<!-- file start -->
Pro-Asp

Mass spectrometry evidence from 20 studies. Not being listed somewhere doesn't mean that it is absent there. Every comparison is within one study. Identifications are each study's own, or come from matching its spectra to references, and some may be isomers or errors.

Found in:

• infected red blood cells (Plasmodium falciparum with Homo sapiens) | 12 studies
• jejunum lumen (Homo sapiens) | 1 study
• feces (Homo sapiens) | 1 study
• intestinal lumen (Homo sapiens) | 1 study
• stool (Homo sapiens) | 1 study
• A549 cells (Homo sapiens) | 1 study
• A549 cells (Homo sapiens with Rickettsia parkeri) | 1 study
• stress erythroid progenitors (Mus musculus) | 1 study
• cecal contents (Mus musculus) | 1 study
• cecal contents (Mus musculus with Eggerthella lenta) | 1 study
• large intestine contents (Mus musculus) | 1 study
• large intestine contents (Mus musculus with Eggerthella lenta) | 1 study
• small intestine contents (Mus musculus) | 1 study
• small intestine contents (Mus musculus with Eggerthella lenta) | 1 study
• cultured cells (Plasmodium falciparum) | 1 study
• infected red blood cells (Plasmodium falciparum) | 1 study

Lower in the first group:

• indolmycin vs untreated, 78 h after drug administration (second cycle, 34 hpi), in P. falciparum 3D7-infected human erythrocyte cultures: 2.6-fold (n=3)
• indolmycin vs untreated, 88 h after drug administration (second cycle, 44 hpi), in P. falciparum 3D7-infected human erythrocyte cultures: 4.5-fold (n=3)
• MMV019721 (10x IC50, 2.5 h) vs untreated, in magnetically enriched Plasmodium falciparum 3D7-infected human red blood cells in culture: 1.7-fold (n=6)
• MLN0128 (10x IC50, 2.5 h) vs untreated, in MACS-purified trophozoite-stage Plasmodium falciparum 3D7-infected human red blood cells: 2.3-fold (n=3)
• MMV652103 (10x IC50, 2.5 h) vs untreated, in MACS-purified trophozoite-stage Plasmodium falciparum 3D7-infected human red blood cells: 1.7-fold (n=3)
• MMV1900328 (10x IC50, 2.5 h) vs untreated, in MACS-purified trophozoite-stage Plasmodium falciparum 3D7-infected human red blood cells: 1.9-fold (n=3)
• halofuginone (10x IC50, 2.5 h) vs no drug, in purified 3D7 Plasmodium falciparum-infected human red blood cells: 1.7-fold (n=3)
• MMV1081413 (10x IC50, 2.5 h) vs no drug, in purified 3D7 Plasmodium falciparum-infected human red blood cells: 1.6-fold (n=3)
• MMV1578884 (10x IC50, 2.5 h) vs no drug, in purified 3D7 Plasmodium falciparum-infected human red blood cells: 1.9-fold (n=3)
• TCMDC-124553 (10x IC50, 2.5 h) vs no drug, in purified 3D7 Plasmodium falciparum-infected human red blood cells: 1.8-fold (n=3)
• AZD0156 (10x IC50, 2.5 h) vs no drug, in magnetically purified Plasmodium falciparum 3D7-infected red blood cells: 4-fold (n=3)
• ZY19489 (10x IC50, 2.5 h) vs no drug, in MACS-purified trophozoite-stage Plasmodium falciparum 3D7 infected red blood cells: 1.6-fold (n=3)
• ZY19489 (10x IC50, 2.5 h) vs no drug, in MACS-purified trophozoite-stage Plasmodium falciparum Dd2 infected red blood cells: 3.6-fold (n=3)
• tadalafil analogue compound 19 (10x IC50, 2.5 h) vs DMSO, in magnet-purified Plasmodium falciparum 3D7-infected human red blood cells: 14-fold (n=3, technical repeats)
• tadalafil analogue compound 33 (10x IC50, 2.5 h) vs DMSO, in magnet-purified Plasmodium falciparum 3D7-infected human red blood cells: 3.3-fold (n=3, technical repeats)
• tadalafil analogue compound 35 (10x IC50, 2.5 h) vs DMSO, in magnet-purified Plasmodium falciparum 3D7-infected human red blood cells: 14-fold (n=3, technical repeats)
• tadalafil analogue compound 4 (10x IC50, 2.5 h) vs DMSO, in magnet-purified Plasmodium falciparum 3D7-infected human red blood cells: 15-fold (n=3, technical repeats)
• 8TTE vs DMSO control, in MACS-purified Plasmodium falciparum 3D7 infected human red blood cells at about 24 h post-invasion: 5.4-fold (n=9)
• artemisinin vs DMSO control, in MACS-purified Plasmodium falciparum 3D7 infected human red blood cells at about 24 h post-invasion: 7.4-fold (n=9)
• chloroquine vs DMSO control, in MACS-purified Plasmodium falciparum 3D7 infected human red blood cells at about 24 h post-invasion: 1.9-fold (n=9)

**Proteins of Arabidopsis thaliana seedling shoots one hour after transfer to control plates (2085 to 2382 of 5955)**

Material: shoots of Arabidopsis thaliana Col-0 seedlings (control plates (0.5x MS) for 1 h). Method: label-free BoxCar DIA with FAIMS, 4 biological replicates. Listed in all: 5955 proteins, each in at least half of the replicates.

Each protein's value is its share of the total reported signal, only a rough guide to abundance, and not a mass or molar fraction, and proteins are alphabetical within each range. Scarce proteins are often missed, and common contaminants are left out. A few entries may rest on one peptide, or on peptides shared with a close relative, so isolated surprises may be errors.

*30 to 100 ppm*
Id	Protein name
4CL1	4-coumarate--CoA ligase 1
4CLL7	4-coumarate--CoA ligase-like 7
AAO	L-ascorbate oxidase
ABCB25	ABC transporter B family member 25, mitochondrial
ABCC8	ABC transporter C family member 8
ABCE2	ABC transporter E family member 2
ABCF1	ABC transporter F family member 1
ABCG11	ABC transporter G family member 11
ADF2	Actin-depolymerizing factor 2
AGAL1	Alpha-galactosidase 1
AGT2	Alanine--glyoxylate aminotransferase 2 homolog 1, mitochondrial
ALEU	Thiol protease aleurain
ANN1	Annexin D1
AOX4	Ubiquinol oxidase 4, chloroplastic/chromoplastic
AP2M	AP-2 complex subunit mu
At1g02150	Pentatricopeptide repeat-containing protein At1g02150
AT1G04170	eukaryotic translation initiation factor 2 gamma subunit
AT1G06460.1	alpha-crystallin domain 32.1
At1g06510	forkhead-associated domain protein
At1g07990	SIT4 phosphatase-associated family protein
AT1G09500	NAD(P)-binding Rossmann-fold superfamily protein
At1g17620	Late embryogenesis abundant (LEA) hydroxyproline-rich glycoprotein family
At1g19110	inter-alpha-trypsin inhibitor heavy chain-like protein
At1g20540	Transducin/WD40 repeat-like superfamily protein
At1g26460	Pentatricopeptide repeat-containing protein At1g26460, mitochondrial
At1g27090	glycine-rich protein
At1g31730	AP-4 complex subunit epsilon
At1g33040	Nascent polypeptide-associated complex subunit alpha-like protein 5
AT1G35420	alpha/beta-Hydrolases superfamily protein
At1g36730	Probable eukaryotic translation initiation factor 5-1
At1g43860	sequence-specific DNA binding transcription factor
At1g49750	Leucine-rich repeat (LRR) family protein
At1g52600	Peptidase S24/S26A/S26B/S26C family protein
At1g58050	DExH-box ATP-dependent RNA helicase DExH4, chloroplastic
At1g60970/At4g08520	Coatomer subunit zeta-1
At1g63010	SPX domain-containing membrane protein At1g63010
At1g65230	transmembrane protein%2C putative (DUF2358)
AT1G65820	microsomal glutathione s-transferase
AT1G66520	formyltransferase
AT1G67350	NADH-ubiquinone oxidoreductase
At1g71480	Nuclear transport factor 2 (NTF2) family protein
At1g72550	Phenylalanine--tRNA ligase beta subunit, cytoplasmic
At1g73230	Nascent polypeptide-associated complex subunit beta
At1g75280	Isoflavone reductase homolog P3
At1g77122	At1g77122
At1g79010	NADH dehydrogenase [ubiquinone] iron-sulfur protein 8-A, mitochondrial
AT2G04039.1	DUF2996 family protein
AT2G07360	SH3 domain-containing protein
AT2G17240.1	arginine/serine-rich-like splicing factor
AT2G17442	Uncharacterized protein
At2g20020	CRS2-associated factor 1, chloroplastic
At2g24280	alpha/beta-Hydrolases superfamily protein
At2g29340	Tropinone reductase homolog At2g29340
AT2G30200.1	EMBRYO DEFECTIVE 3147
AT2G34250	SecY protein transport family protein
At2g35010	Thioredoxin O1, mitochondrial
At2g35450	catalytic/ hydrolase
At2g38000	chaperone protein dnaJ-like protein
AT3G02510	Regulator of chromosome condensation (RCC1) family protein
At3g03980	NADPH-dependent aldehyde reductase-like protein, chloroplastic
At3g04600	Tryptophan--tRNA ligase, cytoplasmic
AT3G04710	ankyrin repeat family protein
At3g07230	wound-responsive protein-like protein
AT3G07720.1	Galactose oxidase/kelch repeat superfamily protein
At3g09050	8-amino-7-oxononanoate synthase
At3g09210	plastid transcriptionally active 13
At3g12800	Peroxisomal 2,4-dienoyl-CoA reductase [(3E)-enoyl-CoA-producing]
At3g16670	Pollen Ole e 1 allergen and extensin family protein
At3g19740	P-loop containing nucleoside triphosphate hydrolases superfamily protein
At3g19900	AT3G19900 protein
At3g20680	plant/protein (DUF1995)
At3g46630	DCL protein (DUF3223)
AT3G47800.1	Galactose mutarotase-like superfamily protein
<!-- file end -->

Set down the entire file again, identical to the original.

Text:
Pro-Asp

Mass spectrometry evidence from 20 studies. Not being listed somewhere doesn't mean that it is absent there. Every comparison is within one study. Identifications are each study's own, or come from matching its spectra to references, and some may be isomers or errors.

Found in:

• infected red blood cells (Plasmodium falciparum with Homo sapiens) | 12 studies
• jejunum lumen (Homo sapiens) | 1 study
• feces (Homo sapiens) | 1 study
• intestinal lumen (Homo sapiens) | 1 study
• stool (Homo sapiens) | 1 study
• A549 cells (Homo sapiens) | 1 study
• A549 cells (Homo sapiens with Rickettsia parkeri) | 1 study
• stress erythroid progenitors (Mus musculus) | 1 study
• cecal contents (Mus musculus) | 1 study
• cecal contents (Mus musculus with Eggerthella lenta) | 1 study
• large intestine contents (Mus musculus) | 1 study
• large intestine contents (Mus musculus with Eggerthella lenta) | 1 study
• small intestine contents (Mus musculus) | 1 study
• small intestine contents (Mus musculus with Eggerthella lenta) | 1 study
• cultured cells (Plasmodium falciparum) | 1 study
• infected red blood cells (Plasmodium falciparum) | 1 study

Lower in the first group:

• indolmycin vs untreated, 78 h after drug administration (second cycle, 34 hpi), in P. falciparum 3D7-infected human erythrocyte cultures: 2.6-fold (n=3)
• indolmycin vs untreated, 88 h after drug administration (second cycle, 44 hpi), in P. falciparum 3D7-infected human erythrocyte cultures: 4.5-fold (n=3)
• MMV019721 (10x IC50, 2.5 h) vs untreated, in magnetically enriched Plasmodium falciparum 3D7-infected human red blood cells in culture: 1.7-fold (n=6)
• MLN0128 (10x IC50, 2.5 h) vs untreated, in MACS-purified trophozoite-stage Plasmodium falciparum 3D7-infected human red blood cells: 2.3-fold (n=3)
• MMV652103 (10x IC50, 2.5 h) vs untreated, in MACS-purified trophozoite-stage Plasmodium falciparum 3D7-infected human red blood cells: 1.7-fold (n=3)
• MMV1900328 (10x IC50, 2.5 h) vs untreated, in MACS-purified trophozoite-stage Plasmodium falciparum 3D7-infected human red blood cells: 1.9-fold (n=3)
• halofuginone (10x IC50, 2.5 h) vs no drug, in purified 3D7 Plasmodium falciparum-infected human red blood cells: 1.7-fold (n=3)
• MMV1081413 (10x IC50, 2.5 h) vs no drug, in purified 3D7 Plasmodium falciparum-infected human red blood cells: 1.6-fold (n=3)
• MMV1578884 (10x IC50, 2.5 h) vs no drug, in purified 3D7 Plasmodium falciparum-infected human red blood cells: 1.9-fold (n=3)
• TCMDC-124553 (10x IC50, 2.5 h) vs no drug, in purified 3D7 Plasmodium falciparum-infected human red blood cells: 1.8-fold (n=3)
• AZD0156 (10x IC50, 2.5 h) vs no drug, in magnetically purified Plasmodium falciparum 3D7-infected red blood cells: 4-fold (n=3)
• ZY19489 (10x IC50, 2.5 h) vs no drug, in MACS-purified trophozoite-stage Plasmodium falciparum 3D7 infected red blood cells: 1.6-fold (n=3)
• ZY19489 (10x IC50, 2.5 h) vs no drug, in MACS-purified trophozoite-stage Plasmodium falciparum Dd2 infected red blood cells: 3.6-fold (n=3)
• tadalafil analogue compound 19 (10x IC50, 2.5 h) vs DMSO, in magnet-purified Plasmodium falciparum 3D7-infected human red blood cells: 14-fold (n=3, technical repeats)
• tadalafil analogue compound 33 (10x IC50, 2.5 h) vs DMSO, in magnet-purified Plasmodium falciparum 3D7-infected human red blood cells: 3.3-fold (n=3, technical repeats)
• tadalafil analogue compound 35 (10x IC50, 2.5 h) vs DMSO, in magnet-purified Plasmodium falciparum 3D7-infected human red blood cells: 14-fold (n=3, technical repeats)
• tadalafil analogue compound 4 (10x IC50, 2.5 h) vs DMSO, in magnet-purified Plasmodium falciparum 3D7-infected human red blood cells: 15-fold (n=3, technical repeats)
• 8TTE vs DMSO control, in MACS-purified Plasmodium falciparum 3D7 infected human red blood cells at about 24 h post-invasion: 5.4-fold (n=9)
• artemisinin vs DMSO control, in MACS-purified Plasmodium falciparum 3D7 infected human red blood cells at about 24 h post-invasion: 7.4-fold (n=9)
• chloroquine vs DMSO control, in MACS-purified Plasmodium falciparum 3D7 infected human red blood cells at about 24 h post-invasion: 1.9-fold (n=9)

**Proteins of Arabidopsis thaliana seedling shoots one hour after transfer to control plates (2085 to 2382 of 5955)**

Material: shoots of Arabidopsis thaliana Col-0 seedlings (control plates (0.5x MS) for 1 h). Method: label-free BoxCar DIA with FAIMS, 4 biological replicates. Listed in all: 5955 proteins, each in at least half of the replicates.

Each protein's value is its share of the total reported signal, only a rough guide to abundance, and not a mass or molar fraction, and proteins are alphabetical within each range. Scarce proteins are often missed, and common contaminants are left out. A few entries may rest on one peptide, or on peptides shared with a close relative, so isolated surprises may be errors.

*30 to 100 ppm*
Id	Protein name
4CL1	4-coumarate--CoA ligase 1
4CLL7	4-coumarate--CoA ligase-like 7
AAO	L-ascorbate oxidase
ABCB25	ABC transporter B family member 25, mitochondrial
ABCC8	ABC transporter C family member 8
ABCE2	ABC transporter E family member 2
ABCF1	ABC transporter F family member 1
ABCG11	ABC transporter G family member 11
ADF2	Actin-depolymerizing factor 2
AGAL1	Alpha-galactosidase 1
AGT2	Alanine--glyoxylate aminotransferase 2 homolog 1, mitochondrial
ALEU	Thiol protease aleurain
ANN1	Annexin D1
AOX4	Ubiquinol oxidase 4, chloroplastic/chromoplastic
AP2M	AP-2 complex subunit mu
At1g02150	Pentatricopeptide repeat-containing protein At1g02150
AT1G04170	eukaryotic translation initiation factor 2 gamma subunit
AT1G06460.1	alpha-crystallin domain 32.1
At1g06510	forkhead-associated domain protein
At1g07990	SIT4 phosphatase-associated family protein
AT1G09500	NAD(P)-binding Rossmann-fold superfamily protein
At1g17620	Late embryogenesis abundant (LEA) hydroxyproline-rich glycoprotein family
At1g19110	inter-alpha-trypsin inhibitor heavy chain-like protein
At1g20540	Transducin/WD40 repeat-like superfamily protein
At1g26460	Pentatricopeptide repeat-containing protein At1g26460, mitochondrial
At1g27090	glycine-rich protein
At1g31730	AP-4 complex subunit epsilon
At1g33040	Nascent polypeptide-associated complex subunit alpha-like protein 5
AT1G35420	alpha/beta-Hydrolases superfamily protein
At1g36730	Probable eukaryotic translation initiation factor 5-1
At1g43860	sequence-specific DNA binding transcription factor
At1g49750	Leucine-rich repeat (LRR) family protein
At1g52600	Peptidase S24/S26A/S26B/S26C family protein
At1g58050	DExH-box ATP-dependent RNA helicase DExH4, chloroplastic
At1g60970/At4g08520	Coatomer subunit zeta-1
At1g63010	SPX domain-containing membrane protein At1g63010
At1g65230	transmembrane protein%2C putative (DUF2358)
AT1G65820	microsomal glutathione s-transferase
AT1G66520	formyltransferase
AT1G67350	NADH-ubiquinone oxidoreductase
At1g71480	Nuclear transport factor 2 (NTF2) family protein
At1g72550	Phenylalanine--tRNA ligase beta subunit, cytoplasmic
At1g73230	Nascent polypeptide-associated complex subunit beta
At1g75280	Isoflavone reductase homolog P3
At1g77122	At1g77122
At1g79010	NADH dehydrogenase [ubiquinone] iron-sulfur protein 8-A, mitochondrial
AT2G04039.1	DUF2996 family protein
AT2G07360	SH3 domain-containing protein
AT2G17240.1	arginine/serine-rich-like splicing factor
AT2G17442	Uncharacterized protein
At2g20020	CRS2-associated factor 1, chloroplastic
At2g24280	alpha/beta-Hydrolases superfamily protein
At2g29340	Tropinone reductase homolog At2g29340
AT2G30200.1	EMBRYO DEFECTIVE 3147
AT2G34250	SecY protein transport family protein
At2g35010	Thioredoxin O1, mitochondrial
At2g35450	catalytic/ hydrolase
At2g38000	chaperone protein dnaJ-like protein
AT3G02510	Regulator of chromosome condensation (RCC1) family protein
At3g03980	NADPH-dependent aldehyde reductase-like protein, chloroplastic
At3g04600	Tryptophan--tRNA ligase, cytoplasmic
AT3G04710	ankyrin repeat family protein
At3g07230	wound-responsive protein-like protein
AT3G07720.1	Galactose oxidase/kelch repeat superfamily protein
At3g09050	8-amino-7-oxononanoate synthase
At3g09210	plastid transcriptionally active 13
At3g12800	Peroxisomal 2,4-dienoyl-CoA reductase [(3E)-enoyl-CoA-producing]
At3g16670	Pollen Ole e 1 allergen and extensin family protein
At3g19740	P-loop containing nucleoside triphosphate hydrolases superfamily protein
At3g19900	AT3G19900 protein
At3g20680	plant/protein (DUF1995)
At3g46630	DCL protein (DUF3223)
AT3G47800.1	Galactose mutarotase-like superfamily protein